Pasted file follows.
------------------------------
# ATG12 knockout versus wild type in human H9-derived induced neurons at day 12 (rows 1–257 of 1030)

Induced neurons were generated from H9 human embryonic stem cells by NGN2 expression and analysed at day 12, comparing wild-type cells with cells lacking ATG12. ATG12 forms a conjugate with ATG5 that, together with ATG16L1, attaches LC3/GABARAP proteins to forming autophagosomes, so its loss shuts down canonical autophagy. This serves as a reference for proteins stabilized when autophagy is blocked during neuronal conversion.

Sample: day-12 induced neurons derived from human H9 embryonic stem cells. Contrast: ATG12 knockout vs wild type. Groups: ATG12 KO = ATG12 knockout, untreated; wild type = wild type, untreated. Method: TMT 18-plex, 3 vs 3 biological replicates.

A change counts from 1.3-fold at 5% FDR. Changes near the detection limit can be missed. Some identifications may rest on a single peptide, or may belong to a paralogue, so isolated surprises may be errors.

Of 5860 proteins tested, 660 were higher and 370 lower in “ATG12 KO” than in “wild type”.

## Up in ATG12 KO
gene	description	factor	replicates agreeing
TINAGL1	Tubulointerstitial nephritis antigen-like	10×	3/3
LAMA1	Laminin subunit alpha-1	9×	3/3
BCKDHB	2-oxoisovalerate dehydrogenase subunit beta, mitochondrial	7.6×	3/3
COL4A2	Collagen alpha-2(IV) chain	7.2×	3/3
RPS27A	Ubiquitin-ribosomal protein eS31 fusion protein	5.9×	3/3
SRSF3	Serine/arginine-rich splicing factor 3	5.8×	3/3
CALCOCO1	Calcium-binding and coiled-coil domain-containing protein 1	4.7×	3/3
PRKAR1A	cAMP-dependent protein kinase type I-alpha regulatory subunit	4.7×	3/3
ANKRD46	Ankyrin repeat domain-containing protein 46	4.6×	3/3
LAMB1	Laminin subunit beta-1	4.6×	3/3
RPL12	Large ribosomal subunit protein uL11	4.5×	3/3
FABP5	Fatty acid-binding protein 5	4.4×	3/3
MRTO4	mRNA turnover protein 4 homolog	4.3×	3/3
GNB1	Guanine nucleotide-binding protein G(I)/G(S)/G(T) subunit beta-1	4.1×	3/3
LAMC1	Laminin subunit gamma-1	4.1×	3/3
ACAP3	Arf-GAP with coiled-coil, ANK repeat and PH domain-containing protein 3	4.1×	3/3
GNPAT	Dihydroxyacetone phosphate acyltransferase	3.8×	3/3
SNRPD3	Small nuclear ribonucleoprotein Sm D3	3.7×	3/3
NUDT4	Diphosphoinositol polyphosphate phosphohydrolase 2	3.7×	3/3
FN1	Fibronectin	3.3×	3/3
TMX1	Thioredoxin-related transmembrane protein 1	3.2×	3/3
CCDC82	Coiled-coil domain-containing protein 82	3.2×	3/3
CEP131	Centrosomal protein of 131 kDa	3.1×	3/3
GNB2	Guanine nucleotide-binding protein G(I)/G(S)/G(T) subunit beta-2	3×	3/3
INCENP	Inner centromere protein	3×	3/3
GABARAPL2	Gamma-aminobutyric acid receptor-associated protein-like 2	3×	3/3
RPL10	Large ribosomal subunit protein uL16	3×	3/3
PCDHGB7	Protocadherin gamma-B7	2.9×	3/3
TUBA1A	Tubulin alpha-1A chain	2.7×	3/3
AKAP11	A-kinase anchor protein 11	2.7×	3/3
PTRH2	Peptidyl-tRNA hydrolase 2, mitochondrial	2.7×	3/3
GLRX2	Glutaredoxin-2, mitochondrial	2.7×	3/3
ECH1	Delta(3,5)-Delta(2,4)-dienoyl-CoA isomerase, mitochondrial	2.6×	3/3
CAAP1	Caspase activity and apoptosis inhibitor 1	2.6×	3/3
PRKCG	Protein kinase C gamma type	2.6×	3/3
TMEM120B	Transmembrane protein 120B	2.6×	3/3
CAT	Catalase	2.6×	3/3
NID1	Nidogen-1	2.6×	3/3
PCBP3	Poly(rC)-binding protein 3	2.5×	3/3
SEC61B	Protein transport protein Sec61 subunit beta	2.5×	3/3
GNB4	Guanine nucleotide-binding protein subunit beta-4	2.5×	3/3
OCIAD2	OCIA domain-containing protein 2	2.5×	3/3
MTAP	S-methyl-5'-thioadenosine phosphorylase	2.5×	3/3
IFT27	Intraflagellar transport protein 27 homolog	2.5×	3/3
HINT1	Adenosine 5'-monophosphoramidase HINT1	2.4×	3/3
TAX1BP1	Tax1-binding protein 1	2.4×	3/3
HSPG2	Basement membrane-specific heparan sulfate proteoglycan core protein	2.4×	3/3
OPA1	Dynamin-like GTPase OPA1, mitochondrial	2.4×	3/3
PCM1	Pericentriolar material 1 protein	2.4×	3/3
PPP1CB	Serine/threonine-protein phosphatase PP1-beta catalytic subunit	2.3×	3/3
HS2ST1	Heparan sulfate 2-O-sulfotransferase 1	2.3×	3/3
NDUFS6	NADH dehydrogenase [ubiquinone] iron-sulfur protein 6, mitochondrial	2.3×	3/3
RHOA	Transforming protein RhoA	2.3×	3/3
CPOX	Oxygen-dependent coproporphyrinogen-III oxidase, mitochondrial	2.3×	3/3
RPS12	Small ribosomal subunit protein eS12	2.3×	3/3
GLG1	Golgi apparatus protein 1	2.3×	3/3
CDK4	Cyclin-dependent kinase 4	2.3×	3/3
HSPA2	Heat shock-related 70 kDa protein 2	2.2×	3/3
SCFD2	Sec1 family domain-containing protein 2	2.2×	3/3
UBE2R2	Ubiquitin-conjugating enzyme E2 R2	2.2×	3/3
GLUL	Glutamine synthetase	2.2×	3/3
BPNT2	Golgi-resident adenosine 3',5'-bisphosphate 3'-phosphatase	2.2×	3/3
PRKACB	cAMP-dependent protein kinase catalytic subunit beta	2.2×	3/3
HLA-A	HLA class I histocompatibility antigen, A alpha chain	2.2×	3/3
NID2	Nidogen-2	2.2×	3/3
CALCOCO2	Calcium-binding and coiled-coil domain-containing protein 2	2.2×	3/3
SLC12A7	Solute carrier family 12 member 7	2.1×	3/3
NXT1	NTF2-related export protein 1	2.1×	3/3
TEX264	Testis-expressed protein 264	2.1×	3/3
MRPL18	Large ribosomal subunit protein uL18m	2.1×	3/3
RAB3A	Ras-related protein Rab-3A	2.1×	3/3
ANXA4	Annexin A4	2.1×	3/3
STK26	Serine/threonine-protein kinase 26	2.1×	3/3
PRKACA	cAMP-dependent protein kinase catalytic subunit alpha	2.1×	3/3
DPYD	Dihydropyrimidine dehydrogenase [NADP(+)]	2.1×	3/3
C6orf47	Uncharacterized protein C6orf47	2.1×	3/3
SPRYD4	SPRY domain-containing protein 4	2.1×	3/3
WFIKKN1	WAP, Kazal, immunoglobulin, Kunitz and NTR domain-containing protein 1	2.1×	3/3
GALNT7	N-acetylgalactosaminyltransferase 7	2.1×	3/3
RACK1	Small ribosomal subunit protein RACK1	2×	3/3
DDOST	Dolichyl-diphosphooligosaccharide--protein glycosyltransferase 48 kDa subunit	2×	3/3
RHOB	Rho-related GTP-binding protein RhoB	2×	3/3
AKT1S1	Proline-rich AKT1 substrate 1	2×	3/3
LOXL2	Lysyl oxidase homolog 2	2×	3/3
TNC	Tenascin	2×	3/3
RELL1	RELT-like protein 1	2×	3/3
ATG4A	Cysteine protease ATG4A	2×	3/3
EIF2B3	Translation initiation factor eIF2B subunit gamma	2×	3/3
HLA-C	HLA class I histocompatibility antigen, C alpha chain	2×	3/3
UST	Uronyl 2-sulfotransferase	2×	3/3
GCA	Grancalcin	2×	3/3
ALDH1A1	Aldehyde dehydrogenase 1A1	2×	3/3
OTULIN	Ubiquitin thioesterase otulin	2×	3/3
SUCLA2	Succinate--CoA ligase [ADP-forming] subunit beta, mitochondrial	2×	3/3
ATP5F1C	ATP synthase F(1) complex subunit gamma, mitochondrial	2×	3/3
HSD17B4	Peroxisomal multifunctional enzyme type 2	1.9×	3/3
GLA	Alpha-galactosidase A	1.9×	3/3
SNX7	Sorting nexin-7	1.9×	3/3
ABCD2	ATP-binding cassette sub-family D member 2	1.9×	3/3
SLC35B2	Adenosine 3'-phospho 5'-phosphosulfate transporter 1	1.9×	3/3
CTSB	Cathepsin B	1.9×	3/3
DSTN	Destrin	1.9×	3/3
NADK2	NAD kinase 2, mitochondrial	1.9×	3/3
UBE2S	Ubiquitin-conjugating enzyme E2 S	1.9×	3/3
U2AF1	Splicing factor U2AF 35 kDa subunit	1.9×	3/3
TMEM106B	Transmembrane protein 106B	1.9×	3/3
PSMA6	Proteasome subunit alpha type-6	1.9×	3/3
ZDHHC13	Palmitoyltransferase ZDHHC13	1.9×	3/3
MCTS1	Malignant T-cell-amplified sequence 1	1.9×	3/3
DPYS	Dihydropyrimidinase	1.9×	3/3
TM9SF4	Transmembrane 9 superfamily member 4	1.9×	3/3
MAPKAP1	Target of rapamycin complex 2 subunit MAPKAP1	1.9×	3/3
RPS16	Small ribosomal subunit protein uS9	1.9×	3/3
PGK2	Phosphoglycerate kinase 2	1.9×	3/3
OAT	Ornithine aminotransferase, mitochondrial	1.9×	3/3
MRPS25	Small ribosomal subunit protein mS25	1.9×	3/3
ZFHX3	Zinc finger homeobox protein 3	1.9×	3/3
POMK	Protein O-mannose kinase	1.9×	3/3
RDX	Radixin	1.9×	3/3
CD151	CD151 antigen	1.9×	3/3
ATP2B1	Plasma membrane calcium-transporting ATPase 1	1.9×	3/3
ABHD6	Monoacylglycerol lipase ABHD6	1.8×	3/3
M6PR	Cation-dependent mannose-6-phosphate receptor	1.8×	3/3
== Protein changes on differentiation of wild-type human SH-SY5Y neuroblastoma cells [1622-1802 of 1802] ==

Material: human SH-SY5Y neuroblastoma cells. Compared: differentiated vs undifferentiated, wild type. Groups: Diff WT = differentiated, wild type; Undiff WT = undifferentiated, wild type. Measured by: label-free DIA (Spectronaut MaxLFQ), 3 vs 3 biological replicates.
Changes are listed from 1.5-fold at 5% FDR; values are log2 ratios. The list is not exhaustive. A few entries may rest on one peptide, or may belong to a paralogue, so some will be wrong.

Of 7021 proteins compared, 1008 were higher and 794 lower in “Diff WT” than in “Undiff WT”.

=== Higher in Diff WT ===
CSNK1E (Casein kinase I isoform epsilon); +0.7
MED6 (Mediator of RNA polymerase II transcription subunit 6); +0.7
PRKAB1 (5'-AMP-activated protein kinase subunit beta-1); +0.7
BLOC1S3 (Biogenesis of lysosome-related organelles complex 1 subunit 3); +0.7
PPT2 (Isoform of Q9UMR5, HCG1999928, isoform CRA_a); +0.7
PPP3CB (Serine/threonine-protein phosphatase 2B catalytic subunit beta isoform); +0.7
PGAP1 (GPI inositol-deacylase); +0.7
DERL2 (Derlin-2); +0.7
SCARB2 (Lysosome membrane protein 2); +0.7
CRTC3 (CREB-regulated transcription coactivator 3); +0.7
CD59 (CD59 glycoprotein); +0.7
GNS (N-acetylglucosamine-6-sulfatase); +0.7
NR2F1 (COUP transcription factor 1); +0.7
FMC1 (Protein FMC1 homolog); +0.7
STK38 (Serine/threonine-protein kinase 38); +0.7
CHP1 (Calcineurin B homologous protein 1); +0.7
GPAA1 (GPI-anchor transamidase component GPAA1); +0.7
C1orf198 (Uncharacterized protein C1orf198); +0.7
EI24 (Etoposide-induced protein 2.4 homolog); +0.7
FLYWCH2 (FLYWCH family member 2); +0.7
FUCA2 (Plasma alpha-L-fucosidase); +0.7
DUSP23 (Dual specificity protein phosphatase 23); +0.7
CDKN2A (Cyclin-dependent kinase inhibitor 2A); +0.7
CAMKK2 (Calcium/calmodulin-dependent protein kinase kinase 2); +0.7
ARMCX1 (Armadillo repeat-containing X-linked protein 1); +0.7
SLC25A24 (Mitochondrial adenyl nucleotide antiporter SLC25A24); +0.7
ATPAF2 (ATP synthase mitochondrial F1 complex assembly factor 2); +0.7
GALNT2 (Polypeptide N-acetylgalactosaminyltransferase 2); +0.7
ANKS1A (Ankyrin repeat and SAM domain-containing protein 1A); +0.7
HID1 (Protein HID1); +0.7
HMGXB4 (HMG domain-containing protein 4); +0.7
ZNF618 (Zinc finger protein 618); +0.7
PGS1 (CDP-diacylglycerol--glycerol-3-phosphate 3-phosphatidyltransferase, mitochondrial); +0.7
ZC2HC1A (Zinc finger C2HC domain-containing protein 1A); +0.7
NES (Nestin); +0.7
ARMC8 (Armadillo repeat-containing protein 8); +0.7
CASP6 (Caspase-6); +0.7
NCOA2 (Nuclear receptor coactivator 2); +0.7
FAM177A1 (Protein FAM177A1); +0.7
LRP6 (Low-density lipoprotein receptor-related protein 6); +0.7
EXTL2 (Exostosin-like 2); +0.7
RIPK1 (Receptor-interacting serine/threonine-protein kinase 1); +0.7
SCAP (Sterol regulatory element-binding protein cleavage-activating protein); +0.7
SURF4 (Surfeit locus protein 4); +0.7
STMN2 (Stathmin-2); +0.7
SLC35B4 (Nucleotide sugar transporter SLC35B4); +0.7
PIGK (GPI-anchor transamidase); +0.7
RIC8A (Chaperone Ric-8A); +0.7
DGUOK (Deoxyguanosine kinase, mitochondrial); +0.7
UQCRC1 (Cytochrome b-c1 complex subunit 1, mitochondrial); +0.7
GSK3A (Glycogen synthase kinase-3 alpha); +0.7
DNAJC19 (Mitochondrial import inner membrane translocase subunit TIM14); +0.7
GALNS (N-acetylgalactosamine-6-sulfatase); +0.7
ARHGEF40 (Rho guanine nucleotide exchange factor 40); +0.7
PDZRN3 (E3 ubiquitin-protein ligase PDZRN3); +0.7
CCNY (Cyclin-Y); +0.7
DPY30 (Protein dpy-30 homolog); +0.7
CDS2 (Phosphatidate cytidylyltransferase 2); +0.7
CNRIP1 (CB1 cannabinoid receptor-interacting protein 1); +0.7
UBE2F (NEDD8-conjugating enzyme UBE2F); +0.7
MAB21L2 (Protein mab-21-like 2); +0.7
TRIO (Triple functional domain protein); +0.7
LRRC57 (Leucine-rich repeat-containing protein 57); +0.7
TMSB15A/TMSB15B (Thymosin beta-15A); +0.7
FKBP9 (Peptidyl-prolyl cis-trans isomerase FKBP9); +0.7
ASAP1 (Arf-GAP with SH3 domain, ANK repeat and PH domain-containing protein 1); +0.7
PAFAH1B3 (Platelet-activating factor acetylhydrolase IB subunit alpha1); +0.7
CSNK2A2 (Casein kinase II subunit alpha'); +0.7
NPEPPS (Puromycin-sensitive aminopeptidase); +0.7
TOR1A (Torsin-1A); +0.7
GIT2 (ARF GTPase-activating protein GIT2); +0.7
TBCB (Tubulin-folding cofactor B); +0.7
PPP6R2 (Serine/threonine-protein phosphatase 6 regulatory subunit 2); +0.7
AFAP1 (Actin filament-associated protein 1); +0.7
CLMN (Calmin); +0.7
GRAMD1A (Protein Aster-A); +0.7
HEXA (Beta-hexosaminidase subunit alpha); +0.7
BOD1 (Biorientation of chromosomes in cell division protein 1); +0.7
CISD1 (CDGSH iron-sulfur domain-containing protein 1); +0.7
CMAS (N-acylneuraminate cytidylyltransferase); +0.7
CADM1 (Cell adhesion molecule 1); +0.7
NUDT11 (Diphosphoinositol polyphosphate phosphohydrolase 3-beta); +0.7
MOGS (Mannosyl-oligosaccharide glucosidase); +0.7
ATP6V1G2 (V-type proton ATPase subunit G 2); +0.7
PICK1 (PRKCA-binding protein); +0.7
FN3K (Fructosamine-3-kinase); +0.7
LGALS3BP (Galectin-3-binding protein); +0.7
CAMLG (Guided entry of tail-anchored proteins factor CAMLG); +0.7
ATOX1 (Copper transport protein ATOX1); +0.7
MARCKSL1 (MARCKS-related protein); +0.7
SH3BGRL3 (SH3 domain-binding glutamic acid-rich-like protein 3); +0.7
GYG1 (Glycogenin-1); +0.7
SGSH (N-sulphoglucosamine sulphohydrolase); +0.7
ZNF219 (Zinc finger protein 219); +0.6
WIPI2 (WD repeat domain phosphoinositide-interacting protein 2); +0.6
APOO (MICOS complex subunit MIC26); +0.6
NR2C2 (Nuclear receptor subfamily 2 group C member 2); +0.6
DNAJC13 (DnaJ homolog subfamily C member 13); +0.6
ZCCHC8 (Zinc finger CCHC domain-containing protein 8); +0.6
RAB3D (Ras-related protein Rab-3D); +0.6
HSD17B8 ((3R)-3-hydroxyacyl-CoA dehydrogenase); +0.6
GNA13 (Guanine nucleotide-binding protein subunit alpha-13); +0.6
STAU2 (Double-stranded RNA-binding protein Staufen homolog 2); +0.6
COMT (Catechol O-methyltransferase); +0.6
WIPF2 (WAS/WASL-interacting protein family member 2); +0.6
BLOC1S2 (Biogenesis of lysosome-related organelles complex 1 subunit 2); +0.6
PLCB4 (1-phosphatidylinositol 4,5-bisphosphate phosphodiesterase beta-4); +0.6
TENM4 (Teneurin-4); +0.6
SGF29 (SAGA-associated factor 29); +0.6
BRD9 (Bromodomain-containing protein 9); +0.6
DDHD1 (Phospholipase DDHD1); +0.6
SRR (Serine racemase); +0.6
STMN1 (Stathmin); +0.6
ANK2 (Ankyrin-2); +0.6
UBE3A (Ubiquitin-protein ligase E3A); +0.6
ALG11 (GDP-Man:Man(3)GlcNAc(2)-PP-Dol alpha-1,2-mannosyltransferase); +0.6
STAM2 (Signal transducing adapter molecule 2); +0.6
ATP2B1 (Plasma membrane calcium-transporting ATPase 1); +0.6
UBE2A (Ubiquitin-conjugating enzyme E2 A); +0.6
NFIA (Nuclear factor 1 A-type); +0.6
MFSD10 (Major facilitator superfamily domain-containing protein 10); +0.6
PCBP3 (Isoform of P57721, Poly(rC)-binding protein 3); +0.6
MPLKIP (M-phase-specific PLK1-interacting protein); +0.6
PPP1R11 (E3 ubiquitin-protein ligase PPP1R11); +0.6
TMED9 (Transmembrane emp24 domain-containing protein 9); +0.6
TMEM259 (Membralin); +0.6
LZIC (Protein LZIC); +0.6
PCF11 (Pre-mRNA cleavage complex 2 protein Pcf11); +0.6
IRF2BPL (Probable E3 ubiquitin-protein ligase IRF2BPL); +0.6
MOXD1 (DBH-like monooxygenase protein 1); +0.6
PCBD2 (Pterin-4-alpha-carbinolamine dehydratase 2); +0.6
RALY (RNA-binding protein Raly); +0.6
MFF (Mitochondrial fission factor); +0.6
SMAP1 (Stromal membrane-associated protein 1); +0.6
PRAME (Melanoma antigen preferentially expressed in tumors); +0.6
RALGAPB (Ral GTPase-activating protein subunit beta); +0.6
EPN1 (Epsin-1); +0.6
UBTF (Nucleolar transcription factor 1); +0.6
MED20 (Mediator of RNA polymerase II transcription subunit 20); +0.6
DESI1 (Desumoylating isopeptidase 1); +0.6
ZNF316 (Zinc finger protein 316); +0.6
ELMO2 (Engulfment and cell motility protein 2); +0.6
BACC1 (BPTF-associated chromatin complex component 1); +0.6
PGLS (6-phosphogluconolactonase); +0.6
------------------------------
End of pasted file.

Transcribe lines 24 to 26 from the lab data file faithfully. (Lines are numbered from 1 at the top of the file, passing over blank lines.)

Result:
GNPAT	Dihydroxyacetone phosphate acyltransferase	3.8×	3/3
SNRPD3	Small nuclear ribonucleoprotein Sm D3	3.7×	3/3
NUDT4	Diphosphoinositol polyphosphate phosphohydrolase 2	3.7×	3/3